A couple of months ago I bought a motorcycle. It’s an entirely different experience when you’re riding a motorcycle compared to driving a car. I’ve only been riding for a couple of months but I love the feeling thus far.

I purchased a 2008 Honda CBR 125R. It’s a small little bike that’s great to learn with. I’ve already dropped the bike, after only having it for 3hrs. When I took possession of the motorcycle, I rode it to Walmart and rode around the parking lot for a few hours until I got the hang of the controls. After that, I wanted to take it home but wasn’t entirely confident yet. Home was 15km away but it meant that I would have to ride around in regular traffic. After calming my nerves a bit and seeing that the roads weren’t busy, I took the plunge and decided to ride it home, but with a pit stop at the office. That’s where it happened!

I turned into the parking lot and slipped on some gravel at low speeds. Since I didn’t know exactly what I was doing, I went for the front brakes to slow me down even more. That was an amateur move. In hindsight, I should have used more of the rear brakes to stabilize myself rather than the front brakes. When you ride over gravel, grabbing the front brakes causes the suspension to compress and slows you down, but the kicker is that the back wheels, where all the power comes from, still wants to move forward. So when I grabbed the front brakes, my bike went from under me. It slid about 5ft and I fell on my right side. Luckily, I had a protective jacket on so the fall wasn’t too bad. I got right up and assessed the damage. There was a bit of an oil spill so I thought the engine was damaged during the fall. At the time, I didn’t have any concerns for my own wellbeing. I was more in shock with the fact that the motorcycle may be damaged beyond repair than any physical pains that I was feeling. I guess the adrenaline kicked in so I didn’t feel any pain. The fall ripped my gloves and gave me minor abrasion on my knee. The motorcycle on the other hand had a bit more damage. The muffler was scratched but still intact. The right handlebar end, mirror and brake lever and upper cowling were also scratched. The right turn signals broke off and needs to be replaced. Other than that, the motorcycle still ran perfectly. My right shoulder and chest were sore for a couple of weeks. But once I was fully healed, I was ready to get back on the bike.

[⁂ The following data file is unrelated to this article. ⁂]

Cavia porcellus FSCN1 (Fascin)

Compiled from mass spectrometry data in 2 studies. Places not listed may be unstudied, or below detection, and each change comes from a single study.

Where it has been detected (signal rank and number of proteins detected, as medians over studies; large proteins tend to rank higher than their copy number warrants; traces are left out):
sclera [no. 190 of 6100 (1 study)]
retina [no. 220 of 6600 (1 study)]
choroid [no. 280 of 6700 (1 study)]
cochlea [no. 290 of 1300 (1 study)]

Luckily, I was healed in time for the motorcycle safety course. The course was very informative. They taught me the basics of riding a motorcycle. I should have stayed off the motorcycle until I had taken this course, but I was anxious to ride. The course started off slow, with riders pushing each other and then we move our way up to starting and maneuvering the bike. The emergency stopping part of the course was very valuable. I’ve already had to use it numerous times. Drivers of cars just don’t see motorcyclist. They can be staring right at you and still not see you. So when you’re on a motorcycle, you’re on your own.

In a car, you have a higher sense of safety because you’re surrounded by a metal cage that will protect you in case of an accident. There are air bags that can be deployed if you get into a fender bender. On a motorcycle, you have a helmet and whatever protection that you’re wearing. While riding you have to be on a constant look out. It’s up to you to pay attention to your environment and make sure everything is in the clear. After riding for a while, you start to know when a driver is going to do something stupid. I tend to keep my distance.

As it stands, life on two wheels is great! I’m out on the road whenever the sun is out. There’s a sense of freedom that you get when you’re on a motorcycle as opposed to being behind the wheel of a car. I make the most of the season while I can because I don’t plan on riding during the winter.